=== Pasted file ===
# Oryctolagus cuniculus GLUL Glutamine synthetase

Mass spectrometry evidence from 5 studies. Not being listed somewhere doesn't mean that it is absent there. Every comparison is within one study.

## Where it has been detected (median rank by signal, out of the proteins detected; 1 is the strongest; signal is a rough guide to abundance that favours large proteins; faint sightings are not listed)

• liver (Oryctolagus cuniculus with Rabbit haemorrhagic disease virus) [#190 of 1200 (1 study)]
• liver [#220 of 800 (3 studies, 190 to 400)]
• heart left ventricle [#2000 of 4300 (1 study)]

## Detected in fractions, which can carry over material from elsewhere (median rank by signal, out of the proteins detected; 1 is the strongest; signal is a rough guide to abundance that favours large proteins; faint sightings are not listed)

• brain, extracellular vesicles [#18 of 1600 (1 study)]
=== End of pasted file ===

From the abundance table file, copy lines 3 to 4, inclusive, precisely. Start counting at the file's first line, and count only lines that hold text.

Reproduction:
## Where it has been detected (median rank by signal, out of the proteins detected; 1 is the strongest; signal is a rough guide to abundance that favours large proteins; faint sightings are not listed)

• liver (Oryctolagus cuniculus with Rabbit haemorrhagic disease virus) [#190 of 1200 (1 study)]